A Heckler's Guide to the Universe

by Alex Hodes | 5/1/08 12:32am

As Dartmouth baseball prepares to face Columbia this weekend with an Ivy League championship on the line, the excitement is palpable. Yet for some of us, there is work to be done. Yogi Berra once said, "Baseball is 90 percent mental, and the other half is physical." Despite his troubling arithmetic, Yogi's right. Baseball is mental, and that's where we come in.

Allow me to introduce you to the Loudmouth Brigade, Dartmouth baseball's "official" heckle squad. This group of gregarious young men and women roots on the baseball team with a passion. And then we ride the other team out of town. You see, a heckler has the ability to impact the mental capacity of opposing players, to enter their domes and make his presence known.

Every individual has a weak spot, it's just a matter of finding it. Girlfriend calls you bunny: so will we. You were cut after freshman year: thanks for coming. You're in the real estate club: we'll buy a timeshare ... that's right, you guessed it ... in your DOME. The list goes on, and on, and then some -- this is a PG-13 column, after all. To the brigade, nothing is sacred. Sure, we play by the rules. We don't swear or make bigoted remarks. That's bush and we'd be the first to tell you that.

Heckling is an art -- why, we barely ever even use names. Girlfriends' names, sure, but a player's number is all we need. At this point, you probably have one question. Here's the answer: Thank you, Facebook. But don't think we need internet enhancement to perform.

The opposition usually makes our job easy. Make an error: we'll let the pitcher know his infield hates him. Catchers takes off his mask: we'll kindly ask him to put it back on as there are kids in the stands. Coach makes the long trip to the mound: the infamous grass, grass, grass, grass, dirt, dirt, dirt, conference, conference, make out. You'd be surprised by how easy it is to get under someone's skin. Fact is, people are inherently insecure.

Okay, I know what you're thinking, but don't worry. We're not evil -- we just want to help the team win in any way we can. And as much as we heckle, we don't forget to cheer. We even create quasi-intimidating nicknames that tend not to stick. That's right, Lindsay, you're the only one pushing "Home Run" Jack Monahan '09, though Jeff "The Onslaught" Onstott '11 really is deserving of some love. Then again, I'm not one to criticize. I thought "The Human Vacuum" would catch for Damon Wright '08 based on his play in center. I suppose the catcalls of "Deezy" will have to suffice.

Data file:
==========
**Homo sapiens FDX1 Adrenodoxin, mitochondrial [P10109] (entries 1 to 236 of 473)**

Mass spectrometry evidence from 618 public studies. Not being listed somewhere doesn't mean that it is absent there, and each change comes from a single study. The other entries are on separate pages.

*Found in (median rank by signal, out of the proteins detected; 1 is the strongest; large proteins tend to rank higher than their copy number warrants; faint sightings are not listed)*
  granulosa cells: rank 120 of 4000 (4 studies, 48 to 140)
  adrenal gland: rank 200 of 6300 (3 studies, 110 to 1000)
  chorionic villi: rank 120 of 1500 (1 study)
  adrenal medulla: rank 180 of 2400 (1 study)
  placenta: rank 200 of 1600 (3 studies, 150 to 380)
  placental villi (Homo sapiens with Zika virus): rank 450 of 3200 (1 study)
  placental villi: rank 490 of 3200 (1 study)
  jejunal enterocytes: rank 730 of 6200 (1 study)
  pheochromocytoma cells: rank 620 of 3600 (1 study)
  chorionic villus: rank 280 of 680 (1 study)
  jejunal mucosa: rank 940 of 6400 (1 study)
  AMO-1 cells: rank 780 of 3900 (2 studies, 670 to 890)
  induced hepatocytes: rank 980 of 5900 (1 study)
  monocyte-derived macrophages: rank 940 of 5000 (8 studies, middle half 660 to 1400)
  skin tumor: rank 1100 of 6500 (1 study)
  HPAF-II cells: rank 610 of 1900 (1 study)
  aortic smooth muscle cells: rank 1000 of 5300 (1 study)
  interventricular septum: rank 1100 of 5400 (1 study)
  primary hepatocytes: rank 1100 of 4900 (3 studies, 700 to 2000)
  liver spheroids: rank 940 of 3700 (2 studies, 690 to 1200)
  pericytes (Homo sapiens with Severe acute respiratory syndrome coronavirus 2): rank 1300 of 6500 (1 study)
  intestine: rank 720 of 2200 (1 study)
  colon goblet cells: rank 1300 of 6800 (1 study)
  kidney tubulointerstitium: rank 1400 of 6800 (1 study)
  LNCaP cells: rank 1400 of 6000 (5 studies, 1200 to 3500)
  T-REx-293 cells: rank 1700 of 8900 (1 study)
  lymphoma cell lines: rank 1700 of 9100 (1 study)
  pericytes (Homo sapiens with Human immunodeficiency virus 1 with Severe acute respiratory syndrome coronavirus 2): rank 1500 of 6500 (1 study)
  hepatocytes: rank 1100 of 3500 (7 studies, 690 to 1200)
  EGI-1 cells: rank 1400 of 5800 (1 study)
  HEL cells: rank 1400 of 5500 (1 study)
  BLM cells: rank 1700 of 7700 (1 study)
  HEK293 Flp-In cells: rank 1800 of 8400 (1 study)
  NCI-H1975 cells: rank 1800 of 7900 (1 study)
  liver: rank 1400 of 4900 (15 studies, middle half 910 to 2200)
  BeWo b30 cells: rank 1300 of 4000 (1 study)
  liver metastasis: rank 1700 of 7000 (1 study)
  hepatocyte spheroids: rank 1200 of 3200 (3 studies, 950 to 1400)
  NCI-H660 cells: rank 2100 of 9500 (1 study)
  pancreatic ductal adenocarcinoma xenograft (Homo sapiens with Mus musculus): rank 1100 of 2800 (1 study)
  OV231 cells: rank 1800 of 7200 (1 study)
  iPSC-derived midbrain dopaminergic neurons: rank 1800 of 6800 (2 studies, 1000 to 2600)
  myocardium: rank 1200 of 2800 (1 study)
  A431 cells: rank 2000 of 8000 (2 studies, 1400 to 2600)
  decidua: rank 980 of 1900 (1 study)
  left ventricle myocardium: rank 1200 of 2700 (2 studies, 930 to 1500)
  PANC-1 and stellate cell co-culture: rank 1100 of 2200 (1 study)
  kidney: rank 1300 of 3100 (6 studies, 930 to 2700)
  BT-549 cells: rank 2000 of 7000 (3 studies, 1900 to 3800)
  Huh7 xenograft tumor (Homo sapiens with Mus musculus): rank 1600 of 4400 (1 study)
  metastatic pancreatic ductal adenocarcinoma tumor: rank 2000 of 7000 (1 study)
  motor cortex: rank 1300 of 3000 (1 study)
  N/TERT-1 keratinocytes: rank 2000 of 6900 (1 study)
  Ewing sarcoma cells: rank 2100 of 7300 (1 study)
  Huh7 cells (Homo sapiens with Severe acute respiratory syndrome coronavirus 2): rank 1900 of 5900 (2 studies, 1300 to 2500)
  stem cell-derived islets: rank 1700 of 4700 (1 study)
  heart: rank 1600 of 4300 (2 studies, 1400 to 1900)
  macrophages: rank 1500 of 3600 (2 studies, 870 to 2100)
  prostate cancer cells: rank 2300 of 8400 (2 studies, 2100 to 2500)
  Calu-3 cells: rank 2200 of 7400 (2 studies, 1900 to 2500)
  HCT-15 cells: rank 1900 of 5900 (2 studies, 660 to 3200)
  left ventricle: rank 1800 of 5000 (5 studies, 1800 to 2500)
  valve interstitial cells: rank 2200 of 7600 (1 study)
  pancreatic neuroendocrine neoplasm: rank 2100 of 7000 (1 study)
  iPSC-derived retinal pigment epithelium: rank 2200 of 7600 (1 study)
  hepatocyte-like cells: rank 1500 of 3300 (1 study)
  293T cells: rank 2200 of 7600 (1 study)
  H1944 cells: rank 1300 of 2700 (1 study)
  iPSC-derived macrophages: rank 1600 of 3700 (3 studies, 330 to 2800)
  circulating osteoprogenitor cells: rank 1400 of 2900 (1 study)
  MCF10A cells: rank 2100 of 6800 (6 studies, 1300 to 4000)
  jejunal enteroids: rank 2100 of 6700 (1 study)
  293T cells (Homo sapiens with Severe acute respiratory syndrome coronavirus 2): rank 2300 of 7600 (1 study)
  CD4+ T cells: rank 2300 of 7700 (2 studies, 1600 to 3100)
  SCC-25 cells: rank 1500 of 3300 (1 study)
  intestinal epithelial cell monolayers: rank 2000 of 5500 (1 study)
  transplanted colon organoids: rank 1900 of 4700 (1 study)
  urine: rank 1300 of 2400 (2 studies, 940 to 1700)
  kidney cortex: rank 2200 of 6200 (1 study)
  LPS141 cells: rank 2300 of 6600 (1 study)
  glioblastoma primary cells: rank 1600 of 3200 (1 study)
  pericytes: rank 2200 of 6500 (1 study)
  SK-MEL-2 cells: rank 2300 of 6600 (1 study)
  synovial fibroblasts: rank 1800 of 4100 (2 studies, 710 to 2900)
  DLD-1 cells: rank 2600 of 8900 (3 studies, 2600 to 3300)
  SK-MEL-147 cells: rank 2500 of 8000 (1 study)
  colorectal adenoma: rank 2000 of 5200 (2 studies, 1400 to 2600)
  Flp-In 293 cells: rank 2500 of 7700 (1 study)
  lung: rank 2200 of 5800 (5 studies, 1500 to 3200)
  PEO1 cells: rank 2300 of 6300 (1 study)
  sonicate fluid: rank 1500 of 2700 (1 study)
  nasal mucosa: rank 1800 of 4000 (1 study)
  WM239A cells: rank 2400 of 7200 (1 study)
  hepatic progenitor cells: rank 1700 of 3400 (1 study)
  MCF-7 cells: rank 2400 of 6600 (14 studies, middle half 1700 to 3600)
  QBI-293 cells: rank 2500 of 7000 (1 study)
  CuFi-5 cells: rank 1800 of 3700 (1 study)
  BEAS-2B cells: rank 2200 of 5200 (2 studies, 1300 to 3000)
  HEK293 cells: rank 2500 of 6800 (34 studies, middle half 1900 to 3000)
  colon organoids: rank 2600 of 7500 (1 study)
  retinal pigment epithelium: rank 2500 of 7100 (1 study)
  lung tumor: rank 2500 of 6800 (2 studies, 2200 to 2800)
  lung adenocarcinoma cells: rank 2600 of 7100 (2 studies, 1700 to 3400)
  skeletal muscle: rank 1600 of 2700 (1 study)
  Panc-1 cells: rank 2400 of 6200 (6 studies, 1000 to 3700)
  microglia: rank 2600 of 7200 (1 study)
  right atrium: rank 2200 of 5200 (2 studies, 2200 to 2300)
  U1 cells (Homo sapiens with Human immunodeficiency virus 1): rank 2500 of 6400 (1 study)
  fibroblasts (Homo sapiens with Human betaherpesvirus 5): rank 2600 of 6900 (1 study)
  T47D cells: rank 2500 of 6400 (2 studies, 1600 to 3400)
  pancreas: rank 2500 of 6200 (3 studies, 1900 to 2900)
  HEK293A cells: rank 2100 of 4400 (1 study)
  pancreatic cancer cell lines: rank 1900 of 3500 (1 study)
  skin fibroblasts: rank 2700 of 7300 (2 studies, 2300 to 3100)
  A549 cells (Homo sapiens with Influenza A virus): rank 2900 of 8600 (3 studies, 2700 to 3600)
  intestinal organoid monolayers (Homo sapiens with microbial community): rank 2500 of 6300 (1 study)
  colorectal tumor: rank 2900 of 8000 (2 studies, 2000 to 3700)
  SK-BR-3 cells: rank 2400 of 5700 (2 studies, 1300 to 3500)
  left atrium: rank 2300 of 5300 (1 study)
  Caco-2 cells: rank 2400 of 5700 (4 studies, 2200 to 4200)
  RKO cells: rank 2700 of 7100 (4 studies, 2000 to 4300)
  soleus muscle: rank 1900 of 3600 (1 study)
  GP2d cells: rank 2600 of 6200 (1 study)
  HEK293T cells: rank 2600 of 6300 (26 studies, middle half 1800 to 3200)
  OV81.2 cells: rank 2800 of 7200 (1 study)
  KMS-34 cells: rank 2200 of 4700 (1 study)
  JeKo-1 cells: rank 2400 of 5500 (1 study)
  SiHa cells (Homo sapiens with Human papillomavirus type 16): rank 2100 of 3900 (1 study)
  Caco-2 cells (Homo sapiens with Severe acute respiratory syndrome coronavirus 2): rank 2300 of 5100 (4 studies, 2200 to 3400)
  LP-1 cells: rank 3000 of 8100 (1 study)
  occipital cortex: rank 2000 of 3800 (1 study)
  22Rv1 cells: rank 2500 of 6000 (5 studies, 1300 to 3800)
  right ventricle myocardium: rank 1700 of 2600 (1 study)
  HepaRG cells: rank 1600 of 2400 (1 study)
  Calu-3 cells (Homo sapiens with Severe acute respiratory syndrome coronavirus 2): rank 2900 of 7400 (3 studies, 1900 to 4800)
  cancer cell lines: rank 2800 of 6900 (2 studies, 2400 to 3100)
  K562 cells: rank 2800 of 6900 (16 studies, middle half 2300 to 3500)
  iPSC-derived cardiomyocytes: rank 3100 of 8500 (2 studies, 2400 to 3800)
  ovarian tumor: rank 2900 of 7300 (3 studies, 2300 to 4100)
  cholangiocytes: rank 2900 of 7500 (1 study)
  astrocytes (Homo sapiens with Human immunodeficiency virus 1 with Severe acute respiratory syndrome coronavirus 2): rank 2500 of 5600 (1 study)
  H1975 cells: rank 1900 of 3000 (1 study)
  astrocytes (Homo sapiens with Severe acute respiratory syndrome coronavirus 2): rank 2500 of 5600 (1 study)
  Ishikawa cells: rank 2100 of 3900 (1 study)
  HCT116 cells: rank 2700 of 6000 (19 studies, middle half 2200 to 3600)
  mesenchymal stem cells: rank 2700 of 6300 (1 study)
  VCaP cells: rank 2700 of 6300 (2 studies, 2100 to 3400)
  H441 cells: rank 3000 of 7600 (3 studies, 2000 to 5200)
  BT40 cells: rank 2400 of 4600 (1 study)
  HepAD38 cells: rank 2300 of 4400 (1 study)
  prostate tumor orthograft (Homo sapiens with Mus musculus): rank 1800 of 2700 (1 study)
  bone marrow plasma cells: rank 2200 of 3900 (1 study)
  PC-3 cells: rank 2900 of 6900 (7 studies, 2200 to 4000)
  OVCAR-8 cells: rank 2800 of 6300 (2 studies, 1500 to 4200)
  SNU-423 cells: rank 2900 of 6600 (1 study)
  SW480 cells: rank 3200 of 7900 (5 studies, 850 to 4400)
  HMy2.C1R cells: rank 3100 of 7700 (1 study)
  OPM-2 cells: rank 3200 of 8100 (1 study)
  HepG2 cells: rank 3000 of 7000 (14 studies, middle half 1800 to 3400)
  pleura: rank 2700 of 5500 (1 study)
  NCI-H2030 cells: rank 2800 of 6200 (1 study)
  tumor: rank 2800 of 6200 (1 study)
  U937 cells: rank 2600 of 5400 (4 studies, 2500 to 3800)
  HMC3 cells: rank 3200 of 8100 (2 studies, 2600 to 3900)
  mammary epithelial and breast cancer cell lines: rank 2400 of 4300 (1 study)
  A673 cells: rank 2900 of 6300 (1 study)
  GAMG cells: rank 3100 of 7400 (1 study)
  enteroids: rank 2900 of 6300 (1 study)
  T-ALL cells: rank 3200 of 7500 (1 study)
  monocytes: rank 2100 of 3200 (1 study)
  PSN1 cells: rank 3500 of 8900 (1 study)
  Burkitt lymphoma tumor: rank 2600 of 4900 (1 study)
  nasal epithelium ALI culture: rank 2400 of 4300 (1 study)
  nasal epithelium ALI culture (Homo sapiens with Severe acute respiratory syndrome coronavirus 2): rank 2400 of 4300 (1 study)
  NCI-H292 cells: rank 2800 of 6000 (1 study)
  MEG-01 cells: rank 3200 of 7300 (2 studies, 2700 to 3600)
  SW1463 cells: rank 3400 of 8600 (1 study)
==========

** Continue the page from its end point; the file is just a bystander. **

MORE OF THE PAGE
So now you want to heckle, don't you? Okay, well maybe you just want to watch me make a fool of myself while you watch Columbia get sent back to New York on a very long and miserable bus ride. Either way, there are a few basic rules you'll need to follow:

Rule One: Cheer first, heckle later. I don't think this one needs much explanation. Simple truth is that supporting the team is always more important than jeering the other guys.

Rule Two: Nothing is off-limits. If you have information, then someone was dumb enough to make it public. All's fair in love, war and heckling.

Rule Three: Don't heckle "Blue." Nothing is ever gained from heckling the umpires, so let's not tempt fate.

Rule Four: Keep the coach in his box. You'll see.

Rule Five: Don't get discouraged -- heckle like a champion. Never doubt the effectiveness of your heckling. Sure, you might annoy a few people in your general vicinity. You might even irk the opposing team's parents. But there's no such thing as too much heckling. Sooner or later, you'll break through. Then again, I believe that was Germany's strategy in World War I, and we know how that worked out.

Rule Six: When a fellow heckler makes a fool of himself, heckle him. I can't stress this enough. This keeps a heckler on his game.

Rule Seven: Follow the guidelines set forth by the sign in the stands. Dartmouth hates fun and has S&S primed and ready to remove an unruly heckler. Don't let that somone be you.

Rule Eight: When the pitcher flips you off, heckle harder. There's no place for mercy in heckling, not until the game's been won. When you smell blood, go for the kill.

Rule Nine: Be loud. You might not have anything useful to say, but if you're loud and annoying, that's all you need.

Rule Ten: Never leave a fellow heckler behind. From time to time, you're bound to upset the wrong people, but stick together and nothing bad can happen.

See you on Saturday, Columbia. I hope your team mom brought orange slices and tissues.